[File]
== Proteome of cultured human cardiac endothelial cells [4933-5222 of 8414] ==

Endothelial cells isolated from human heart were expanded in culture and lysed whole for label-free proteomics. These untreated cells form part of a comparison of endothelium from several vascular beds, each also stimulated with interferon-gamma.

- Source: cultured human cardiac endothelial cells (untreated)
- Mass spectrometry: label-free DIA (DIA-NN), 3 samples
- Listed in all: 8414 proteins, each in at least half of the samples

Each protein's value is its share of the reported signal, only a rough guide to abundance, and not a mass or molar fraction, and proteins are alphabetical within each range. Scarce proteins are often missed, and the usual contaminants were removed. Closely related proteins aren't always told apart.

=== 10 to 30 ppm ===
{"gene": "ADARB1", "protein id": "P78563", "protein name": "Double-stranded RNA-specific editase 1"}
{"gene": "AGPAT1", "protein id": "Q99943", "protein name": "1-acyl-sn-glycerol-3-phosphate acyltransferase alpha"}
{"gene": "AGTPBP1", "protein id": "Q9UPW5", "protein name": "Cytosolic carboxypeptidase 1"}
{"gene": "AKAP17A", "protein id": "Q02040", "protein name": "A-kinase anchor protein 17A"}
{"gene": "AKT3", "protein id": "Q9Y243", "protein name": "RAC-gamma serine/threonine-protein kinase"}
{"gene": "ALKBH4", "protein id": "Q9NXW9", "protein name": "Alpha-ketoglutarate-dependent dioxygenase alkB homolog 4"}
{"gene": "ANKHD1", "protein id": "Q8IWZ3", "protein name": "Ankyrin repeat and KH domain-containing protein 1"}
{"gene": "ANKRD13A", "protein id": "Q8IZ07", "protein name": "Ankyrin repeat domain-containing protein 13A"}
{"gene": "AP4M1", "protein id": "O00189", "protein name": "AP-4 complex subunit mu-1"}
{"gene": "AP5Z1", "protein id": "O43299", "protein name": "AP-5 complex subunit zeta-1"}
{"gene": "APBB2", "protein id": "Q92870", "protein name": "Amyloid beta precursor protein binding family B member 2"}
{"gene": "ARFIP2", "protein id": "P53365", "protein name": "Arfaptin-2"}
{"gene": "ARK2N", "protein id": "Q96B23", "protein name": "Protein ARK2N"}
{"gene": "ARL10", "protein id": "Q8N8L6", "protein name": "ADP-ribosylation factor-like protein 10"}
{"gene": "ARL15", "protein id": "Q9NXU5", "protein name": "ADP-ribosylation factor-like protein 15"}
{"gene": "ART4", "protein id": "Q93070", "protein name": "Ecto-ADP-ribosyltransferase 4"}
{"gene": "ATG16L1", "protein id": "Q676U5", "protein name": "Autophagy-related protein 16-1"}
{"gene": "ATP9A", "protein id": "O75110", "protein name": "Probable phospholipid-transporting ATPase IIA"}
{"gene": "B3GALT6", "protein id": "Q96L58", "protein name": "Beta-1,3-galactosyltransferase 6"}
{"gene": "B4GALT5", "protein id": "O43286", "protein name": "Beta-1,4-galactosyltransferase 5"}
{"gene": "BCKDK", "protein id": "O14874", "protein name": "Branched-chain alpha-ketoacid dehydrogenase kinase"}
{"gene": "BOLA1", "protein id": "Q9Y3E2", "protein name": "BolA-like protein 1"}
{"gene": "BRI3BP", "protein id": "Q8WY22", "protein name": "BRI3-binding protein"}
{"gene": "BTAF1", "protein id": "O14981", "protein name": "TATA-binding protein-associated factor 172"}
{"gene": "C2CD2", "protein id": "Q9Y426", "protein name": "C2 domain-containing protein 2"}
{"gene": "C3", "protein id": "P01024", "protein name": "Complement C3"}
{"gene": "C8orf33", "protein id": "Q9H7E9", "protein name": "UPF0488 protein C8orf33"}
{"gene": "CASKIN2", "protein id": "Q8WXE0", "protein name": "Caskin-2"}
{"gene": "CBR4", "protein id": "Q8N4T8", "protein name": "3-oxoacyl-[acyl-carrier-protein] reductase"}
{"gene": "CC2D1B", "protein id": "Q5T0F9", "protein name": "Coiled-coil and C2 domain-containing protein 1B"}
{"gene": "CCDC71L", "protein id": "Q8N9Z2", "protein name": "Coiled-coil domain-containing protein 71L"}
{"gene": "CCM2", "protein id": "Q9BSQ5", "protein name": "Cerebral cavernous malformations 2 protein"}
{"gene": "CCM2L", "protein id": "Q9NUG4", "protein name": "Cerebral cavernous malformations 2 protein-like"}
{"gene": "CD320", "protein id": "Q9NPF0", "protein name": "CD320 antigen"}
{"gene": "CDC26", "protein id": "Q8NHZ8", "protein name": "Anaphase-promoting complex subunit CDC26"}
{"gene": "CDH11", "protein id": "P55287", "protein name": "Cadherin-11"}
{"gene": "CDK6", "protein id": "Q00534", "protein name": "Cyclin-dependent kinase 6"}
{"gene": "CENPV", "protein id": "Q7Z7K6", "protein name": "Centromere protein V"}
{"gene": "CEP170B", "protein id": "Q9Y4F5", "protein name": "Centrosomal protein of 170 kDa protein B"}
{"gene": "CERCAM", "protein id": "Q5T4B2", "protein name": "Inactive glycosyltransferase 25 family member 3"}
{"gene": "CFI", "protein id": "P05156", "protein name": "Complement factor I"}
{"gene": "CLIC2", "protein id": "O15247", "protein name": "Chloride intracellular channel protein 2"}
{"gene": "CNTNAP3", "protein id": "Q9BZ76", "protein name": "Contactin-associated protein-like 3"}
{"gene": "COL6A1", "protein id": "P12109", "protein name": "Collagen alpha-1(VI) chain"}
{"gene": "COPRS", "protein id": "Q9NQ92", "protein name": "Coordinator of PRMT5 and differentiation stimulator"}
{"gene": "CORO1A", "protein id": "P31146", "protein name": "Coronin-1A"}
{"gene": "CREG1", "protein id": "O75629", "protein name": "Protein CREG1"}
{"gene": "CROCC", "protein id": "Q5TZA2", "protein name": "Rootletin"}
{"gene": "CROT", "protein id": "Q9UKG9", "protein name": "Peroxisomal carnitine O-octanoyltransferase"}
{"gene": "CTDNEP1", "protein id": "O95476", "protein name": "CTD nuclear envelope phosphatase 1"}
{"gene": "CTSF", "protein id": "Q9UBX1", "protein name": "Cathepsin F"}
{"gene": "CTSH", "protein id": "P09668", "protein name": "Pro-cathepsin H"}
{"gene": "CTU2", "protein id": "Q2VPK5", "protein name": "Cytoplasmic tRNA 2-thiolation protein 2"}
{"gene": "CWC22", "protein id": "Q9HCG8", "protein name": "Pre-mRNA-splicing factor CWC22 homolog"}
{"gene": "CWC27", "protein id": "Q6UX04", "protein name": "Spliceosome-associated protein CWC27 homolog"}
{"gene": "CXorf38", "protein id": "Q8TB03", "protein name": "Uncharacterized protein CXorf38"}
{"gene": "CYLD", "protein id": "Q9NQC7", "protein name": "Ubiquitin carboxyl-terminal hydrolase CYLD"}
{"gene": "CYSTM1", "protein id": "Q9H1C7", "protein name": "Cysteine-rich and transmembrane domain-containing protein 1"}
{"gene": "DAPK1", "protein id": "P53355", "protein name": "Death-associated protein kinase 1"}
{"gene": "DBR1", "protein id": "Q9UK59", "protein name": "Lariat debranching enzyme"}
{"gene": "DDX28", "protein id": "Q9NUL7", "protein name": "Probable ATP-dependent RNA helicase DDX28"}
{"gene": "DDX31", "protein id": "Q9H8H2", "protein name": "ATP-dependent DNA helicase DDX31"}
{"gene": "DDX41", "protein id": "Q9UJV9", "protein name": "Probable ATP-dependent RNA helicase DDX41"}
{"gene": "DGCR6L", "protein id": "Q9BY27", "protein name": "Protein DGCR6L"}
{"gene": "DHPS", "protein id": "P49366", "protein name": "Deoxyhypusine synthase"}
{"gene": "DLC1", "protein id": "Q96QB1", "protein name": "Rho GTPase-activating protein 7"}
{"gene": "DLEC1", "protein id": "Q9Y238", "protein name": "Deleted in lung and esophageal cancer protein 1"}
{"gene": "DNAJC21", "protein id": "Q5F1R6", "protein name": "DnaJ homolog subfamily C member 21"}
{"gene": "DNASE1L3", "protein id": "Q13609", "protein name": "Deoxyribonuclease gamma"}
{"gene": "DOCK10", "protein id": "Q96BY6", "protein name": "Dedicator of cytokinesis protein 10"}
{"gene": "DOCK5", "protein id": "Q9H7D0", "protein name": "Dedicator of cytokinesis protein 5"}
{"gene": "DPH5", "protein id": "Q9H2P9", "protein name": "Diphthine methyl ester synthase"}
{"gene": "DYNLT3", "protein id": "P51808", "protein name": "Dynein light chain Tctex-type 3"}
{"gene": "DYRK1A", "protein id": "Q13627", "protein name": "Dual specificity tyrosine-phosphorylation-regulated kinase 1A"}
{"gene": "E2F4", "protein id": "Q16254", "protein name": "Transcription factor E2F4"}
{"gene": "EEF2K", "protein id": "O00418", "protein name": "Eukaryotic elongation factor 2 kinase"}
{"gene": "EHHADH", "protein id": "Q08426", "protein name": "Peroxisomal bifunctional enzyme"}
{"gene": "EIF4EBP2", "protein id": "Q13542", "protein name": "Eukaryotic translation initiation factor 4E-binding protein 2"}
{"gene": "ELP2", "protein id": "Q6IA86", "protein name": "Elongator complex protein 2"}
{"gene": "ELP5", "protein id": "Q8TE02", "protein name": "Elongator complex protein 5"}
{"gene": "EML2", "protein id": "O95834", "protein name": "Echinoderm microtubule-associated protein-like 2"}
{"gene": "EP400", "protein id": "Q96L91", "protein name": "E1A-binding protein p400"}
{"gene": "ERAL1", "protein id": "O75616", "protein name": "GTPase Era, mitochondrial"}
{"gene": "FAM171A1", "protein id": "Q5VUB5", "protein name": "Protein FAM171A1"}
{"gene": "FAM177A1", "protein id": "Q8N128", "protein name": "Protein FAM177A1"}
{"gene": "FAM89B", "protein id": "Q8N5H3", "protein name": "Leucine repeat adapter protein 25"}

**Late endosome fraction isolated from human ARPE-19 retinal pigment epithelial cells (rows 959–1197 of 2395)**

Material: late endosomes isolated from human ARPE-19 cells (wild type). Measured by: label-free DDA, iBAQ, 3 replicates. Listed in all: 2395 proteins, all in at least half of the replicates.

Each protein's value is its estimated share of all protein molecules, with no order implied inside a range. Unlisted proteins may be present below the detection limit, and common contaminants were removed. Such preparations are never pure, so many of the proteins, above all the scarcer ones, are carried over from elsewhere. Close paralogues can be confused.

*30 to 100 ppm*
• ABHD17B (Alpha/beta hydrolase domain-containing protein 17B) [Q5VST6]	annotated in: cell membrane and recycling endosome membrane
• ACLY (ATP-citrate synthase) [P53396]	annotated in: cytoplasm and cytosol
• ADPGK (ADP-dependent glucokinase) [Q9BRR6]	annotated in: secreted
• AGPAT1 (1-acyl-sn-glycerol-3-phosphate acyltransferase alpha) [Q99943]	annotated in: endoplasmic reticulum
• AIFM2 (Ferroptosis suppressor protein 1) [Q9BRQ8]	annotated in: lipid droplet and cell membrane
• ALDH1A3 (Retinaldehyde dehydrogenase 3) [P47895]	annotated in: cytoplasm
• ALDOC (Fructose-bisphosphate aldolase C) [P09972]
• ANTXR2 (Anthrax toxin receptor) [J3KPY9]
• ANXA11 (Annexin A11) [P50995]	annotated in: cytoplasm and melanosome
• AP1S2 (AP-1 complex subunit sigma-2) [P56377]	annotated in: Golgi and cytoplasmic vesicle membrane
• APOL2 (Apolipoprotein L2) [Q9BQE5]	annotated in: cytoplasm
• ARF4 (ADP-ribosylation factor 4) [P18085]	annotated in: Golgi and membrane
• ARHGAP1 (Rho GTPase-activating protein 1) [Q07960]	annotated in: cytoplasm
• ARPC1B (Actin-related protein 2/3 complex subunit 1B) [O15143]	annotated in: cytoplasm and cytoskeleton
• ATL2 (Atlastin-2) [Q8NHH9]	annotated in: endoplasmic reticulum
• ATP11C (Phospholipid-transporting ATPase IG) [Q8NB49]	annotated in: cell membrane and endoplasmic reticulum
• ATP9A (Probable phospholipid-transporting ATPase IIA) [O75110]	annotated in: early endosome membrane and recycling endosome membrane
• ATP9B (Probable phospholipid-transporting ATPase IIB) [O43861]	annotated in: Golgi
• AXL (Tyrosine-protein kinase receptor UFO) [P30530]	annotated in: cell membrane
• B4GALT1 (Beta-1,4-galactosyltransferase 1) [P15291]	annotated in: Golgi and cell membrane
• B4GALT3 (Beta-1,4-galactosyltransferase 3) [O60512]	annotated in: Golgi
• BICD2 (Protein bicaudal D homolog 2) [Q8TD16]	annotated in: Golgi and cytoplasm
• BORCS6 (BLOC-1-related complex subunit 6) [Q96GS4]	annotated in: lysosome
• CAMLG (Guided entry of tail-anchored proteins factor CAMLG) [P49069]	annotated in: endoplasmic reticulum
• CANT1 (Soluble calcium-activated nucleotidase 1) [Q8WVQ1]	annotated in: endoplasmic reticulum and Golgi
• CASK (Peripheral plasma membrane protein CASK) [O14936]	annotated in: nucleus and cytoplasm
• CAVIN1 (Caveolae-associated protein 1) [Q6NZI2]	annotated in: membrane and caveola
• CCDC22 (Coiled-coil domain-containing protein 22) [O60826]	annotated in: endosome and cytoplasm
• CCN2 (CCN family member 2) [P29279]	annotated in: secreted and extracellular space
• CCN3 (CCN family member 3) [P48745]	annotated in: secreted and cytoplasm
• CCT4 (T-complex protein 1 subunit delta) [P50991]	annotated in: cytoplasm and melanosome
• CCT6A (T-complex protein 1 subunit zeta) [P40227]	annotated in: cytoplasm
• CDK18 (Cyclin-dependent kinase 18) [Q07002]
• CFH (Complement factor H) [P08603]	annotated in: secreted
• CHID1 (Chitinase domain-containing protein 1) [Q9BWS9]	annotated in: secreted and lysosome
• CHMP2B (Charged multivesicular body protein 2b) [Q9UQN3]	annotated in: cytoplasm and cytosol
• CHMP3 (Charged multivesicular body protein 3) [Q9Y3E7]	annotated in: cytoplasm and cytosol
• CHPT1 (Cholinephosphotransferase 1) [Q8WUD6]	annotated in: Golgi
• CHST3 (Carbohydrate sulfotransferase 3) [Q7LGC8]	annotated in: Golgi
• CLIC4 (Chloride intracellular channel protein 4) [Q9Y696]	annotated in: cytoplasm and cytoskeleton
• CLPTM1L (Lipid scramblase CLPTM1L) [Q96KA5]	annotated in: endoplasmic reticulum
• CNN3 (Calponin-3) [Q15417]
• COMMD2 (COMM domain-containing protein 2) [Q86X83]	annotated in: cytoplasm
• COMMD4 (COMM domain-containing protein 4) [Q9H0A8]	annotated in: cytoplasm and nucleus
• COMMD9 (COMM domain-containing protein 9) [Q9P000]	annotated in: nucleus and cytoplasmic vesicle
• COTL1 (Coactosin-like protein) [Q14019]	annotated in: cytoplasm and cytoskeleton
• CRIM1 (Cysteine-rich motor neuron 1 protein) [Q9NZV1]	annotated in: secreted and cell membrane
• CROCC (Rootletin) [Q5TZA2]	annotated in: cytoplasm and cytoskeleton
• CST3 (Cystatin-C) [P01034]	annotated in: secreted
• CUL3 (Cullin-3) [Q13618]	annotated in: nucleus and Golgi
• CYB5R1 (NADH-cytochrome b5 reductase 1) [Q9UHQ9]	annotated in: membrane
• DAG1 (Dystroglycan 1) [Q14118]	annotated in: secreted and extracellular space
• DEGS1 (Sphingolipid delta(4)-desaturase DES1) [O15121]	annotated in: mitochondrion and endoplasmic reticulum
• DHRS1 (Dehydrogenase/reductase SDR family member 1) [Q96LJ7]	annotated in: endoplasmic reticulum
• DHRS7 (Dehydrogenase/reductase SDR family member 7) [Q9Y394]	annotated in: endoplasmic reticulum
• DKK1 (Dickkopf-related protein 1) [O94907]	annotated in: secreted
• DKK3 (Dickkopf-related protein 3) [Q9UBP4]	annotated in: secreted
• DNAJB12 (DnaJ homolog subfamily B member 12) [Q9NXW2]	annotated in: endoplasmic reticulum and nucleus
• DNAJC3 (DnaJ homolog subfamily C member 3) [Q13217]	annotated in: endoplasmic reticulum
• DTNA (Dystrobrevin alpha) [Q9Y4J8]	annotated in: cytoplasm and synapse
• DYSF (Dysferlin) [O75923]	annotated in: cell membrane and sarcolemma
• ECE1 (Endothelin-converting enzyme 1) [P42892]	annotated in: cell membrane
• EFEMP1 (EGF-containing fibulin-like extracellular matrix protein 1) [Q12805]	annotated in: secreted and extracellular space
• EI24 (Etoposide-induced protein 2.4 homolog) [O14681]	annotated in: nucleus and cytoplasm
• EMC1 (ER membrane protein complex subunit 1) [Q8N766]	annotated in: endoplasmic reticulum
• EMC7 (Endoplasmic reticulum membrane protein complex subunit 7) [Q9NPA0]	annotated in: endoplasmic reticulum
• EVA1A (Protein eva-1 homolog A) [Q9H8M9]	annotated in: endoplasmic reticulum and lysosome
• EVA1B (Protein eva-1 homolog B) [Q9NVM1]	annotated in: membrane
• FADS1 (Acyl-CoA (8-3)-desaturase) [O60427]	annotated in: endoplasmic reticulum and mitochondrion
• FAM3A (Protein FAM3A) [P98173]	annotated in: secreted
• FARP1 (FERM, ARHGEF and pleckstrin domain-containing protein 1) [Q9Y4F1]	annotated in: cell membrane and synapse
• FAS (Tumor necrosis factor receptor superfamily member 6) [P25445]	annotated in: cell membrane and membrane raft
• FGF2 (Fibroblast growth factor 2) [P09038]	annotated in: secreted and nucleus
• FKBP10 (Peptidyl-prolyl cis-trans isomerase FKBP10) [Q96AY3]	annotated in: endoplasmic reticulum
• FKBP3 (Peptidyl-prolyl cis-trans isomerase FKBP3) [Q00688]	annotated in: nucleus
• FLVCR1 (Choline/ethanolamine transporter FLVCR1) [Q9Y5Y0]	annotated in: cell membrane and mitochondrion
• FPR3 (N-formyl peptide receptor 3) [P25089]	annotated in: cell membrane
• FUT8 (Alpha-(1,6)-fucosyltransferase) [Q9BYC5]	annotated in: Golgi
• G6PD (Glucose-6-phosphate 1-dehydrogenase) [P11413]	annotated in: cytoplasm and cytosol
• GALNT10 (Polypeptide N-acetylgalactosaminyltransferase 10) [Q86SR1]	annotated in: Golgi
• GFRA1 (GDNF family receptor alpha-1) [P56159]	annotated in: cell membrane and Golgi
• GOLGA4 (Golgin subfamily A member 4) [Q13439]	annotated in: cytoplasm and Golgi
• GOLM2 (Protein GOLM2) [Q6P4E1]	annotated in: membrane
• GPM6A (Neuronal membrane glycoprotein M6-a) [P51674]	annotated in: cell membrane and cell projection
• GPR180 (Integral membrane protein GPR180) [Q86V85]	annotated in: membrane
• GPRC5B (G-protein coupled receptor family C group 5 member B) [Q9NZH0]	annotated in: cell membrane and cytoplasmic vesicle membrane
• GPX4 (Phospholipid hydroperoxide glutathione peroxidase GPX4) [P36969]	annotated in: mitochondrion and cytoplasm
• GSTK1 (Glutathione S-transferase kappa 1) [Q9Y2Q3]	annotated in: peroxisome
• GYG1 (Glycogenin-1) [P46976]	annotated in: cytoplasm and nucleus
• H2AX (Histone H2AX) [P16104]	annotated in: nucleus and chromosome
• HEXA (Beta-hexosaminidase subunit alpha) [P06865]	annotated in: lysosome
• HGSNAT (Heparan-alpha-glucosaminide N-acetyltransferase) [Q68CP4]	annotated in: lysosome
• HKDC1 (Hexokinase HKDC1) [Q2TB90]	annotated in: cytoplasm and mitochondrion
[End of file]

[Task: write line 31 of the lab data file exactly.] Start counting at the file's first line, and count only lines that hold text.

{"gene": "BTAF1", "protein id": "O14981", "protein name": "TATA-binding protein-associated factor 172"}